Constable, Royal Irish Constabulary, 1884

The RIC had its origins in the rural Irish constabulary of Ireland from the 1820s. It appears to have always been a paramilitary force used to maintain peace in the turbulent Irish provinces, and to enforce the will of the ruling classes. As a result of its performance during the Fenian Rising of 1867 Queen Victoria bestowed the title ‘Royal’ to the organisation. The RIC provided many officers to the emerging colonial police that were needed around the Empire, and its organisation and capabilities were mirrored around the globe.
Headdress – Dark green felt covered shako with black leather chin strap and front and rear peaks. The Constabulary badge was fixed to the front of the crown.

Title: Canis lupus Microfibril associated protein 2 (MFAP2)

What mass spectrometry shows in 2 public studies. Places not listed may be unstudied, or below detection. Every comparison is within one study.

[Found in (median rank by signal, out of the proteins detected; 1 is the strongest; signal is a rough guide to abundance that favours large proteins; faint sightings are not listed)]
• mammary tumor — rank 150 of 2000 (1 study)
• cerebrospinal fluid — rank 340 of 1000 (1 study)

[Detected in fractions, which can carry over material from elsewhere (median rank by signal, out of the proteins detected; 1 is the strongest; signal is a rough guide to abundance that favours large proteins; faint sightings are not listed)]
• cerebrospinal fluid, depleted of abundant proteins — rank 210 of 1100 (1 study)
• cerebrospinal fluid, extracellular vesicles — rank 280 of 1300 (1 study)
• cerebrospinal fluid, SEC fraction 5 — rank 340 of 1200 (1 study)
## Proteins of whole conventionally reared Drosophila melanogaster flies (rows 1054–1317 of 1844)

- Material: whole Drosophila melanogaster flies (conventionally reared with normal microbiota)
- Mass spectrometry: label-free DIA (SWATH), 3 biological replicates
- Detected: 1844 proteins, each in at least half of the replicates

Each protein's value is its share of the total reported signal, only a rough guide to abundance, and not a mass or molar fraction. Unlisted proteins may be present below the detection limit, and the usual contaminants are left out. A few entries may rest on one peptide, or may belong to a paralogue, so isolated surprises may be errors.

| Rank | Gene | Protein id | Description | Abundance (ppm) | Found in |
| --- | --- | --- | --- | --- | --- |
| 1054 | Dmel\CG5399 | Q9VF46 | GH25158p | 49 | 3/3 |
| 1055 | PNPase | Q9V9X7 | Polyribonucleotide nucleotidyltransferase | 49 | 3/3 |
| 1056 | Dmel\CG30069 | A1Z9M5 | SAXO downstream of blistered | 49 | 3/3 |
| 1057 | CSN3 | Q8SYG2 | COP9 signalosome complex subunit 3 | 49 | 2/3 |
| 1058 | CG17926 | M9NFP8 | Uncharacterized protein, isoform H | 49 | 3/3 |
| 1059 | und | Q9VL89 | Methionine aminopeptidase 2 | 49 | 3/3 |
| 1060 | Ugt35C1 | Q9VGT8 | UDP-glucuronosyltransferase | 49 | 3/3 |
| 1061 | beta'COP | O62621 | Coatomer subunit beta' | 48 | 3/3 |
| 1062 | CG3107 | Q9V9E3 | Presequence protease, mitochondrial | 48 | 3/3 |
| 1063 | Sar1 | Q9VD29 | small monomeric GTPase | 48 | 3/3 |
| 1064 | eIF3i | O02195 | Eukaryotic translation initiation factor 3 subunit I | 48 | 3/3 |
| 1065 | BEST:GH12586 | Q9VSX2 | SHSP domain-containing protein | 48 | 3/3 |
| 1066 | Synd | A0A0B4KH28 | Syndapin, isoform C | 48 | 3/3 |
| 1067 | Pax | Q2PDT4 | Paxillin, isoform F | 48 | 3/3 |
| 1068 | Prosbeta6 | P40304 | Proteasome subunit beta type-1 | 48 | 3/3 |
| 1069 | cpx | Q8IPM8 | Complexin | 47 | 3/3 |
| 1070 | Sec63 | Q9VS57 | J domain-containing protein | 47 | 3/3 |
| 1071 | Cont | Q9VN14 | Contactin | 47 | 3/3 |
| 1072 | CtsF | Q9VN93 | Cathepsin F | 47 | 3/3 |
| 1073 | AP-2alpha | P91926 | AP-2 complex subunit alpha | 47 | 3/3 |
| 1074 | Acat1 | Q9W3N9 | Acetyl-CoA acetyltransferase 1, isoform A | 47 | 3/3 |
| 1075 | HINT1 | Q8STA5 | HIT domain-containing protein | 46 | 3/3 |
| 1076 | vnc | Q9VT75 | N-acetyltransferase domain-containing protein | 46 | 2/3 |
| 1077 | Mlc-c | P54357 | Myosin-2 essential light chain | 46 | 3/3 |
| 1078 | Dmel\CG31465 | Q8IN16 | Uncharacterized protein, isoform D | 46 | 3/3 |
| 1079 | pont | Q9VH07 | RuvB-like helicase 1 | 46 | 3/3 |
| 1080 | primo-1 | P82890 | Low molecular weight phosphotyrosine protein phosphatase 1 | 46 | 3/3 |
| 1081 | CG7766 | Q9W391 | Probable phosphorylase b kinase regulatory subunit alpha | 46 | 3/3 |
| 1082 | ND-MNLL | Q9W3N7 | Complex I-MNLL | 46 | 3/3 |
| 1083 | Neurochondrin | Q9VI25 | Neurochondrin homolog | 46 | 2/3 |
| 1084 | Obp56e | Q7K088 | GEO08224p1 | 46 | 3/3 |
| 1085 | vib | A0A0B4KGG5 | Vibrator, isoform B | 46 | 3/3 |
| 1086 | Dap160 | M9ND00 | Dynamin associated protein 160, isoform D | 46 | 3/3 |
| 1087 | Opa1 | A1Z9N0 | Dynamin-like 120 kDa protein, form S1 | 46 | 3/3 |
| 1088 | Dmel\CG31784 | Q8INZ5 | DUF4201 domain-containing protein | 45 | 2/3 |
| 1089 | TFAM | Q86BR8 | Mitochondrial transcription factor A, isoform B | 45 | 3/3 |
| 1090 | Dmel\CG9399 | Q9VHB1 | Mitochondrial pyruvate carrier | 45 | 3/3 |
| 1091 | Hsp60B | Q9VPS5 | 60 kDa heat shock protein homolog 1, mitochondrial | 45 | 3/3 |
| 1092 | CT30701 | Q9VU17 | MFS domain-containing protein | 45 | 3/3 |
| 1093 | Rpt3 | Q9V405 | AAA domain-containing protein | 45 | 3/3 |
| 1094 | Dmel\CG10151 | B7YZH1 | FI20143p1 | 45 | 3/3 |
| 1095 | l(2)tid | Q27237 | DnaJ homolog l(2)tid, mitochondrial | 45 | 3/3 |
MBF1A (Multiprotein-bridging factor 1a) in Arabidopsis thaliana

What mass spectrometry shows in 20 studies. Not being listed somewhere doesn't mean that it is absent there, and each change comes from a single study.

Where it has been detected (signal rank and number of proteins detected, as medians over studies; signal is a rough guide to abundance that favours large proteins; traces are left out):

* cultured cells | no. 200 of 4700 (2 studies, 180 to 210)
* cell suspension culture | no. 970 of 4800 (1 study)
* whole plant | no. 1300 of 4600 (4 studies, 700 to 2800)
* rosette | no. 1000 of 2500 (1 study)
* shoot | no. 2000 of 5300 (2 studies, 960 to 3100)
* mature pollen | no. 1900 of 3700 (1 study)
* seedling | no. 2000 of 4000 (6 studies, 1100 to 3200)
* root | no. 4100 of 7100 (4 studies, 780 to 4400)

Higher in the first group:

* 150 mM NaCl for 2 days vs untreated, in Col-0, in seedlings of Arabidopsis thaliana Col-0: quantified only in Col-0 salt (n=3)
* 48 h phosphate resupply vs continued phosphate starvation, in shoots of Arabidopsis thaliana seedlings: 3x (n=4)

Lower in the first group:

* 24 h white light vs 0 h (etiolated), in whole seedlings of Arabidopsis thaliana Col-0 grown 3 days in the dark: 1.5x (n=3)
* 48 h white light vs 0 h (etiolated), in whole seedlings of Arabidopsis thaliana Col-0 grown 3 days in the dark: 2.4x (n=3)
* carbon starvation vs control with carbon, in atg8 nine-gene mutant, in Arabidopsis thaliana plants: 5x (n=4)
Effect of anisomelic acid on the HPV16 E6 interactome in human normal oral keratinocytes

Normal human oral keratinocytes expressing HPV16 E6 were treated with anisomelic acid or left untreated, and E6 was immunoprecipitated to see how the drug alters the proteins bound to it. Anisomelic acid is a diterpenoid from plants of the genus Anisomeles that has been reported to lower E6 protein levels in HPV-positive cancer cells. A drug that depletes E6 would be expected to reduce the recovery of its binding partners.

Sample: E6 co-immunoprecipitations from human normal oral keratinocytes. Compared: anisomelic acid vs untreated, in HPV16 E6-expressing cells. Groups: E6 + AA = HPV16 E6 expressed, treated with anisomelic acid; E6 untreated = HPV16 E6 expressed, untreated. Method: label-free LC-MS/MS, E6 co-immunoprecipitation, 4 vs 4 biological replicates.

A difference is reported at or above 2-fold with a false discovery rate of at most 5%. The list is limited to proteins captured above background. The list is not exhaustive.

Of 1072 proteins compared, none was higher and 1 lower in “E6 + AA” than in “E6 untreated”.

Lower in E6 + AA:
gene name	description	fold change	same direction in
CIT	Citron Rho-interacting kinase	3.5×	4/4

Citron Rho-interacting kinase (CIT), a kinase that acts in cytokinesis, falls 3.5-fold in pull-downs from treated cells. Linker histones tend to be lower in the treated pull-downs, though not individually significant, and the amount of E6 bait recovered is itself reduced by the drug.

Tunic – Plain dark green item with the only embellishment being lace on the pointed cuffs and badges attached to the ends of the collar. Closed with blackened metal buttons down the front.
Legwear – Plain dark green trousers worn over ankle boots.
Equipment – Marching order consisting of black leather waist belt, supporting straps and ammunition pouches. The belt is closed with a brass union buckle. Over the right shoulder is carried a canvas haversack containing necessary items such as food, spare socks, etc. The frog holding the bayonet hangs from the waist belt behind the left hip.
Weapon – Calibre 0.577 Enfield short rifle with sword bayonet.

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